From the Pacific Northwest

Discuss your personal experience with the Dharma here. How has it enriched your life? What challenges does it present?

From the Pacific Northwest

Postby Leo Rivers » Fri Jun 28, 2013 7:38 am

I decided to actually introduce myself over at the sister website for traditionalists and I decided I may as well introduce myself here as well, although I'm not a complete lurker here as I am there. So if I seem to be in addressing myself to people playing on the other team, understand that everything else here has been cut and pasted so I won't' be accused of constantly changing my story depending on who I am talking to.

“ Greetings, my name is Leo Rivers and I will largely be a lurker here because according to the usual judgment of things I am a Mahayana Buddhist.

I am also an atheist or I think it is more accurate to say that I am a person who believes that the natural universe is created by natural causes, in other words my atheism doesn't come from me being “mad at religion” because of a bad experience, although I spent 25 years with a Sangha that did indeed end up something that really deserve to be called a bad experience. But I have been an atheist since my catechism class with a Lutheran pastor who I respect to this day, in that he is been in retrospect one of the more upright representatives of an honest person of religion.One of the best takes on what atheism is to me is in a charming very positive and informed little book that takes 2 forms both of which are very good, one practically a pamphlet and the other a little textbook written at a high school level, Baggini, Julian. Atheism: A Very Short Introduction. Oxford University Press, USA, 2003., and the bigger one Atheism (A Brief Insight) by Julian Baggini. Published by Sterling , 2009.

But I think that the more important thing for you folks also know is that having the spiritual and bureaucratic core of the group that I belong to for so long disintegrate like ice under my feet made me decide to discover what Buddhism was all about for myself. That introduced me to both the original Scriptures which we were discouraged from reading before as if reading them without someone telling us what to think of each sentence as we read would lead us to damnation and probably a whorehouse on the way. I didn't go all the way to damnation. I discovered Robert Gethin and the Yogacara in their own view of themselves and delighted in that one could practice a path in which progress on the path was coherently presented as a path with checks and balances and moreover involved something more tangible than waiting for the saucer to spirit you away.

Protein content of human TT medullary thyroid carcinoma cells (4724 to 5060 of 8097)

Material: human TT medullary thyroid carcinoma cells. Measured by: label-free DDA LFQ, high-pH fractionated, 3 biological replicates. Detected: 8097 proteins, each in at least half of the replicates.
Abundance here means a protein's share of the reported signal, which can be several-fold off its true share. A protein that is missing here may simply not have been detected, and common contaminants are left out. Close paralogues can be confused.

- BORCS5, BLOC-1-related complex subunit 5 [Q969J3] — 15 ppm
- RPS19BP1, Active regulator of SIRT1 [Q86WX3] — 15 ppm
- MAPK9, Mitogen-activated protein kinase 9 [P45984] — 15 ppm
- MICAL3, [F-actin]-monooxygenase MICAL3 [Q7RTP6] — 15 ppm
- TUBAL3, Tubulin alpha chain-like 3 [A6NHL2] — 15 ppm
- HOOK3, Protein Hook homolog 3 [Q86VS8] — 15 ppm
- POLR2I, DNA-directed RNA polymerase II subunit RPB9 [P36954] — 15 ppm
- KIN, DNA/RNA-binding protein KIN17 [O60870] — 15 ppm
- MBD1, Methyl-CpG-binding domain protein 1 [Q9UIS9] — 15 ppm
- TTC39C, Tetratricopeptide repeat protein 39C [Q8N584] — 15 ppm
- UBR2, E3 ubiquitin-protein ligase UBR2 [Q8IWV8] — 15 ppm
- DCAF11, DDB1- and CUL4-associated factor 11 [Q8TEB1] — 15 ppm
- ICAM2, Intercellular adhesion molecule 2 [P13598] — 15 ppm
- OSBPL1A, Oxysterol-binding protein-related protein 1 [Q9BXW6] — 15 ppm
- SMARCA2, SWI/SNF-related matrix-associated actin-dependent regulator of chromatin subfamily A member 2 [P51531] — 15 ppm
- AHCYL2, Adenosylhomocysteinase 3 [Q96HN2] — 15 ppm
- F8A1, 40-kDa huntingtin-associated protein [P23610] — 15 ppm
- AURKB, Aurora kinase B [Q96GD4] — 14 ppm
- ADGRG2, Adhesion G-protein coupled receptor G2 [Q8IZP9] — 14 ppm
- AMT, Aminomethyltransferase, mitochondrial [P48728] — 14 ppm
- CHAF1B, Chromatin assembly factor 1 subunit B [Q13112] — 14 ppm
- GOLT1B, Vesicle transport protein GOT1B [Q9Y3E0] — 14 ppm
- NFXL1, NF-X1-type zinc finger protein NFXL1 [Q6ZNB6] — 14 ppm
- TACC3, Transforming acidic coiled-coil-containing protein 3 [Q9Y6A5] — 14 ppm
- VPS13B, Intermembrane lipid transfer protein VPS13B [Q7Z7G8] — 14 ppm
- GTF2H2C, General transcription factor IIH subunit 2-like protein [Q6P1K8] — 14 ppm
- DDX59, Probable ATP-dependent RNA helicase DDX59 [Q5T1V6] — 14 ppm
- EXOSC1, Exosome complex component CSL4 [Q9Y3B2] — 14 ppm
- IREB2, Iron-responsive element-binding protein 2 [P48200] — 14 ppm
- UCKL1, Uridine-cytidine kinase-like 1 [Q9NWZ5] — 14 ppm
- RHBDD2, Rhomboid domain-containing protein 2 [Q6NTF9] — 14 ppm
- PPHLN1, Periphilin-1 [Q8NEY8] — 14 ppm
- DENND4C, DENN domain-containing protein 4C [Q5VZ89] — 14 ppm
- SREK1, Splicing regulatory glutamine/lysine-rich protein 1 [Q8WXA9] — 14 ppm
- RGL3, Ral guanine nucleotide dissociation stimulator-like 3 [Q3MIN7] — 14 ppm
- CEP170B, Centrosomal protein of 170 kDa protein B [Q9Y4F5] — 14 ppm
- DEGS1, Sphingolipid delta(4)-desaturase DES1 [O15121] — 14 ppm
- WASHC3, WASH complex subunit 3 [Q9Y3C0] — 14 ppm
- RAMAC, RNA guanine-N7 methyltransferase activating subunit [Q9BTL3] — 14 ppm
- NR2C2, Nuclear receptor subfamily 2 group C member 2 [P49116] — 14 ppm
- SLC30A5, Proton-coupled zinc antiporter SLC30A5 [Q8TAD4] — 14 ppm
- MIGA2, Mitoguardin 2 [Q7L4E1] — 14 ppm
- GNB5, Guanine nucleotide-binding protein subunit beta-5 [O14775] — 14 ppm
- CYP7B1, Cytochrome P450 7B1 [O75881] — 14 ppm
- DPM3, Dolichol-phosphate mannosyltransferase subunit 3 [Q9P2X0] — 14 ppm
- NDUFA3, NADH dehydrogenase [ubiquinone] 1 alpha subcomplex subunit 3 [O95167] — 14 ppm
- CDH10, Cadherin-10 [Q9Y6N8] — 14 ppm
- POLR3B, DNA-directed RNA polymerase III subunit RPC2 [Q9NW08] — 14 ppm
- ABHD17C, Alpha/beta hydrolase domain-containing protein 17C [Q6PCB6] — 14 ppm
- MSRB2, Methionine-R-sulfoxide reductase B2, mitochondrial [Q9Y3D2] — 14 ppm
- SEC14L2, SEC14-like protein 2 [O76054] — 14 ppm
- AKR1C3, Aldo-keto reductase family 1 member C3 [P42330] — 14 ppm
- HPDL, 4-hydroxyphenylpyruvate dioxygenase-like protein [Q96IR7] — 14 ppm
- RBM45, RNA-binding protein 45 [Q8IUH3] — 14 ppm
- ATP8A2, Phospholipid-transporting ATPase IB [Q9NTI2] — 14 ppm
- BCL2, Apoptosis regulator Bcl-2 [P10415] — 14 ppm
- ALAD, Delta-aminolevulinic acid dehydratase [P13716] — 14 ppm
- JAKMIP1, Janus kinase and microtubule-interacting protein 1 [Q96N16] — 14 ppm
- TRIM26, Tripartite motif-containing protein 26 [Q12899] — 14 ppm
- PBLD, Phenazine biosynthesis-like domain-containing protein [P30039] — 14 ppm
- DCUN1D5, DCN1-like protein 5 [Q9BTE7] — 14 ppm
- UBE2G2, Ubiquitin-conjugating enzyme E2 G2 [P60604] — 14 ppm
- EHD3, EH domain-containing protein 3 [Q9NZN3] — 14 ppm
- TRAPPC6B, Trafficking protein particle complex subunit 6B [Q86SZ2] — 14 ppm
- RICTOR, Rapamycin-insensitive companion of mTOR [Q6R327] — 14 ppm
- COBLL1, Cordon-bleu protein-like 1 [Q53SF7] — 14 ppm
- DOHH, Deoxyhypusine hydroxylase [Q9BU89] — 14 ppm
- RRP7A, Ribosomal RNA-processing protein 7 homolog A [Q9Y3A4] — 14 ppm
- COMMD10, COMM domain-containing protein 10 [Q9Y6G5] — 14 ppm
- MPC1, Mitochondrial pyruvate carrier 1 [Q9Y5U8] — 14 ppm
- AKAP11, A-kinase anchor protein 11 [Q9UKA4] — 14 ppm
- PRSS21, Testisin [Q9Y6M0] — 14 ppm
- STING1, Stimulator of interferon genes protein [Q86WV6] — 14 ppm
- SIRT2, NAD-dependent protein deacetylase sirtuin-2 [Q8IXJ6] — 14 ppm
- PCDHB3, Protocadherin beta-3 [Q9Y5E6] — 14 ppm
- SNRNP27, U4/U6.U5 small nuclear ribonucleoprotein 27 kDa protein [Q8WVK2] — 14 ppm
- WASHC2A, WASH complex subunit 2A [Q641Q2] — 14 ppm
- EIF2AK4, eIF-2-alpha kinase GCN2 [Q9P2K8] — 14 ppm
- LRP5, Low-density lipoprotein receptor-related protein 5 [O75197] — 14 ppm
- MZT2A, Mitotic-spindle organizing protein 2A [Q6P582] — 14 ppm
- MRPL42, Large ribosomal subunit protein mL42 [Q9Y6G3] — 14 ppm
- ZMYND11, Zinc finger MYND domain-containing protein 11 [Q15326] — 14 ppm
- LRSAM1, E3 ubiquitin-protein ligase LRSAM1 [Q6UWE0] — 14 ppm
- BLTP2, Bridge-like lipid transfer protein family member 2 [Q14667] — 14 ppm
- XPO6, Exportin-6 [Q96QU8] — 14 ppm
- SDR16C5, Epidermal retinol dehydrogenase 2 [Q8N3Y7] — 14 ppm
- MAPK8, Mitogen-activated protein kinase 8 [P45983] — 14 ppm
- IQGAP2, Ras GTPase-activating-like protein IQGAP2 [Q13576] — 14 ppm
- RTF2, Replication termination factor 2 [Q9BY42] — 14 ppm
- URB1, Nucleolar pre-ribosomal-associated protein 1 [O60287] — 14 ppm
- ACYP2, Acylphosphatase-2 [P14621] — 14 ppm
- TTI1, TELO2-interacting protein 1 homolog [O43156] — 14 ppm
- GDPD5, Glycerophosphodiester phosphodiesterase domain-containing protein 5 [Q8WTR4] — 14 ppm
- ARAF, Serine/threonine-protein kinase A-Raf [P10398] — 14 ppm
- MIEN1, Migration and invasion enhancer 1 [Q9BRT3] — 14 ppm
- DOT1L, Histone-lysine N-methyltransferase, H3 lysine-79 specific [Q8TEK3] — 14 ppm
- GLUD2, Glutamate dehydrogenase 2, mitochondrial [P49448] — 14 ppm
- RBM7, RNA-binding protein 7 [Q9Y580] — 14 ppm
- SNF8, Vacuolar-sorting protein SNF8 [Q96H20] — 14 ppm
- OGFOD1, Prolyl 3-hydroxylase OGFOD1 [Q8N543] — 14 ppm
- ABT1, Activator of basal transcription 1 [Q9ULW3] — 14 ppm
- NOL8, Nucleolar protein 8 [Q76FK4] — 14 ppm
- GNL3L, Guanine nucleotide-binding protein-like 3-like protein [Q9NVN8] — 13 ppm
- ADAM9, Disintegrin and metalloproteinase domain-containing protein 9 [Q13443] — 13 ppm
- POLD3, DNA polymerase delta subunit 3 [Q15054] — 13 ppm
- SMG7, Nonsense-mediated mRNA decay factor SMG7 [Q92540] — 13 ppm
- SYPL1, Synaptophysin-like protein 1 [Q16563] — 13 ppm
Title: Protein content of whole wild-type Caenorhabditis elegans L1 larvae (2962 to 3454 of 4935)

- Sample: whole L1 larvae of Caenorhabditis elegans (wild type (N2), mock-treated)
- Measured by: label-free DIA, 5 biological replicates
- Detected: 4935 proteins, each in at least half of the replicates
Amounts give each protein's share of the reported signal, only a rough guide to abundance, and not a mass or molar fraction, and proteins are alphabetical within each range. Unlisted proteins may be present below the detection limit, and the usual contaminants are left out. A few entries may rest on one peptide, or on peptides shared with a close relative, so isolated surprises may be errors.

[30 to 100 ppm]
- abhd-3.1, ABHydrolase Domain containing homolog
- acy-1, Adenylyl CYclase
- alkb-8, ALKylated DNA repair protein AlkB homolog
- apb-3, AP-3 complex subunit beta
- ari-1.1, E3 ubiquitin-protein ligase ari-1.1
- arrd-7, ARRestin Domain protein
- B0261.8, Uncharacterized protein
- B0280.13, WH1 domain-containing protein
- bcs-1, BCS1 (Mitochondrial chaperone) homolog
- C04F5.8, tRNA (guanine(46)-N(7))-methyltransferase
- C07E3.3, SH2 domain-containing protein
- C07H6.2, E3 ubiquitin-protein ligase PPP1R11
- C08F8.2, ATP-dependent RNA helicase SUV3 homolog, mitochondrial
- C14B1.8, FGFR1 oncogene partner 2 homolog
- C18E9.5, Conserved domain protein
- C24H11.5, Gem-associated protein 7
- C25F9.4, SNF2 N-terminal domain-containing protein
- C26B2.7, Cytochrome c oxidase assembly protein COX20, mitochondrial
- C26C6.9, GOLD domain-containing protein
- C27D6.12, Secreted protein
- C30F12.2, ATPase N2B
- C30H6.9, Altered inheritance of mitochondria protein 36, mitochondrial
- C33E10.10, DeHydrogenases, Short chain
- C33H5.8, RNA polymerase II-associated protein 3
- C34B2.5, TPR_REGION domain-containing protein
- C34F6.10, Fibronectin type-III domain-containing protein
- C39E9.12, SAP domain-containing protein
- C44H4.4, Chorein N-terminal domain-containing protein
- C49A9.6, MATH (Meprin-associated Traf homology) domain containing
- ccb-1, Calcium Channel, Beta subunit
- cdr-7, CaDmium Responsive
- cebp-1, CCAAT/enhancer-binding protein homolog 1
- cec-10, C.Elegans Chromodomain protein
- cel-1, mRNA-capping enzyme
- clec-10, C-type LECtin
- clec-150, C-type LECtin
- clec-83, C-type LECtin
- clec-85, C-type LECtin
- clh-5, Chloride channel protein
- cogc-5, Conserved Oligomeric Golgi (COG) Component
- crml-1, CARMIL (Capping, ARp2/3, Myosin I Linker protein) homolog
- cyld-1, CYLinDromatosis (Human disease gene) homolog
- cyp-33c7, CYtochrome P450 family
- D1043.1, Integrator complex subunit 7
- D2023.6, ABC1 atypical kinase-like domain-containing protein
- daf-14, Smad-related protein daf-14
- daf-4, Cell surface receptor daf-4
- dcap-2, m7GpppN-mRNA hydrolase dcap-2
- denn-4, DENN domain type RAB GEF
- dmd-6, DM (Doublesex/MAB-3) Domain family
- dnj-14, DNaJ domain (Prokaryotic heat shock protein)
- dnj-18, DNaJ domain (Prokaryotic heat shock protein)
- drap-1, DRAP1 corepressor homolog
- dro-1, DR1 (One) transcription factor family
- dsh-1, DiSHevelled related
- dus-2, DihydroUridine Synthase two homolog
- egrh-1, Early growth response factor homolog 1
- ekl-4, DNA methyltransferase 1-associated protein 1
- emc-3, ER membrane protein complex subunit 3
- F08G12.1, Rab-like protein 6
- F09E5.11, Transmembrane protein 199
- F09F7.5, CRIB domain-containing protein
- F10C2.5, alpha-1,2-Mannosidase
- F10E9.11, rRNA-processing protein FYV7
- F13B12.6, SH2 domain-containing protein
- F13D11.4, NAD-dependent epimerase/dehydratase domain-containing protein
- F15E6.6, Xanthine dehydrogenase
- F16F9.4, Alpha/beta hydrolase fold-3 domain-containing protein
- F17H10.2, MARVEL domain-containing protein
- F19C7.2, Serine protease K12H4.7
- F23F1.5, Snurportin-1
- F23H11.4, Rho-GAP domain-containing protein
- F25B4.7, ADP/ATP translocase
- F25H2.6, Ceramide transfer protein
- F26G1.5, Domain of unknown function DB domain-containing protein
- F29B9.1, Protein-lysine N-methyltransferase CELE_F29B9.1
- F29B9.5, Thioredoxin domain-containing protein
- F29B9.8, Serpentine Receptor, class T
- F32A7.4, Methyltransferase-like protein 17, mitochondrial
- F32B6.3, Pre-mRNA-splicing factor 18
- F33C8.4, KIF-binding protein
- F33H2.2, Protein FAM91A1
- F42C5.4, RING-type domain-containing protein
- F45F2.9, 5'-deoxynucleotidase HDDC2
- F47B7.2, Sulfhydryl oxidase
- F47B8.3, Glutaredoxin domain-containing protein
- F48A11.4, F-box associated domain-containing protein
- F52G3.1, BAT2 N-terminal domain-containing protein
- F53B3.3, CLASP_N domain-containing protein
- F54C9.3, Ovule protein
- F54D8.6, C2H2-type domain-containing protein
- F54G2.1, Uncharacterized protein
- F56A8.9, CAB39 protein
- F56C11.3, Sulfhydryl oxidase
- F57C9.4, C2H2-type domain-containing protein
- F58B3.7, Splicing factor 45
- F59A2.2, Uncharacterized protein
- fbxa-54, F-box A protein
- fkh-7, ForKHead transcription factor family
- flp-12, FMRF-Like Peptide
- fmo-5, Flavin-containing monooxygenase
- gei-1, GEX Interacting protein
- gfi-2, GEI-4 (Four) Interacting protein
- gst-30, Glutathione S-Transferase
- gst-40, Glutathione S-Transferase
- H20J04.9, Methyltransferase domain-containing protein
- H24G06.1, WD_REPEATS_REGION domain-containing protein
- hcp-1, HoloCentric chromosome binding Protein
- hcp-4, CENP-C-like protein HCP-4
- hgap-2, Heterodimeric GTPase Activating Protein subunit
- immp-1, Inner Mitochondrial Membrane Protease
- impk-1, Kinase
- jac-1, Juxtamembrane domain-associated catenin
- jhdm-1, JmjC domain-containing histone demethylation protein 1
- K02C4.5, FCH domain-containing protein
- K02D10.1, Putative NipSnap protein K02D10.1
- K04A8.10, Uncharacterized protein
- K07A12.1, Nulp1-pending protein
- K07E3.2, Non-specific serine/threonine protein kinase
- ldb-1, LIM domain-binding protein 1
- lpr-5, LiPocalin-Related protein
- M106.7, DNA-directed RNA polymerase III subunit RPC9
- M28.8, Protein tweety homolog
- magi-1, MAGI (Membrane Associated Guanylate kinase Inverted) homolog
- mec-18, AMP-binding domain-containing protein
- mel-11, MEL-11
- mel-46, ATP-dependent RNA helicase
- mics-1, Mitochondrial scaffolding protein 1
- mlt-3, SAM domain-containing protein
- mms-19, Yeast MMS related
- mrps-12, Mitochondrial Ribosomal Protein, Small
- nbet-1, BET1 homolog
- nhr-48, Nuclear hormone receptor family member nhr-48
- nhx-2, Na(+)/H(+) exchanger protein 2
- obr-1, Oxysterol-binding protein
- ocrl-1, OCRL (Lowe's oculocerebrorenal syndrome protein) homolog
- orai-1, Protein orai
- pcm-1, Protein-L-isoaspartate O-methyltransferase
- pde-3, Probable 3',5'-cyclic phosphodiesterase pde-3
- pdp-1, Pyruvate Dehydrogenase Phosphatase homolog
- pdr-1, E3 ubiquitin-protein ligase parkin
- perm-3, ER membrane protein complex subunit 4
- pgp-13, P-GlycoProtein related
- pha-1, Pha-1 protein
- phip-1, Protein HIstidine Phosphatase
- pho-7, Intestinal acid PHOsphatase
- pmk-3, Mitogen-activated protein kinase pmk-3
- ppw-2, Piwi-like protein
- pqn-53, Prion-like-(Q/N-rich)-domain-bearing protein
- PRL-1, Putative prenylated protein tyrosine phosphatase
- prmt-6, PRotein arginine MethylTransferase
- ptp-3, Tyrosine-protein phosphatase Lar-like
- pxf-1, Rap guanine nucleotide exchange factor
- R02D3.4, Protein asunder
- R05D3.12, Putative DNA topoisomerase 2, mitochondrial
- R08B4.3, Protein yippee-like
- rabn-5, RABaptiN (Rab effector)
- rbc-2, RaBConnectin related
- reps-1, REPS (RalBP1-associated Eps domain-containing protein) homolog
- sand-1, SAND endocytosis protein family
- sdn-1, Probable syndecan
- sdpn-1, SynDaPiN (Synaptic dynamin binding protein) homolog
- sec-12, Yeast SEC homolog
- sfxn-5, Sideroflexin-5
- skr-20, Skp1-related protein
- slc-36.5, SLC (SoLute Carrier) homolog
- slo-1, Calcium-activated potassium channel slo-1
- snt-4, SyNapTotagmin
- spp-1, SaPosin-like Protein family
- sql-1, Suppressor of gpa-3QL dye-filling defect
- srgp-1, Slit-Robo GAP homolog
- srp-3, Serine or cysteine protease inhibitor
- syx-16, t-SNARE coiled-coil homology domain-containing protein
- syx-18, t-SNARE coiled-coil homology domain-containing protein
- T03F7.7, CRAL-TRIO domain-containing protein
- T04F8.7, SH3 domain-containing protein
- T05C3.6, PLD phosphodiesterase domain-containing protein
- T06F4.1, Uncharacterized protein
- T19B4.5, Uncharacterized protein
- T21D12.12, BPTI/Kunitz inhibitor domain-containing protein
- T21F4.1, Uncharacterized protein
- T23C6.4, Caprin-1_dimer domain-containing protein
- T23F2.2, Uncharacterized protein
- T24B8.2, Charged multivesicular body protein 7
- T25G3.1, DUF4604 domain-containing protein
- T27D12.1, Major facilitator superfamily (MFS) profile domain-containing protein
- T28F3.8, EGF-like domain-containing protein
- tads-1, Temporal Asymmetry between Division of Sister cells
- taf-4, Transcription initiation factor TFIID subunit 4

I'm not saying that the way that up to that point Buddhism had been presented to me up to that point had been a combination of having the Bible left untranslated in Latin chained to the podium and listening to a man rent from behind the curtain as he pulled levers, but I am no longer always thinking that I am the only one who doesn't know what's going on and must be too polite to ask.

That was a huge lecture from me on me if you are to know me I have been on the Mahayana forum for a long time and only mention my background once in a while because I am still getting a lot of silence every time I speak. [not just here - none of my friends are really comfortable with me either in this regard. I can live with that. I am just really enjoying the last years of my life like a child wondering from booth to booth at a fair, where everything is colorful and intensely interesting and there is endless people to meet.”

Buddhism eBooks Collection Part 1

Something I stumbled into. I have NOT downloaded it or checked to see if it is kosher . Image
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Leo Rivers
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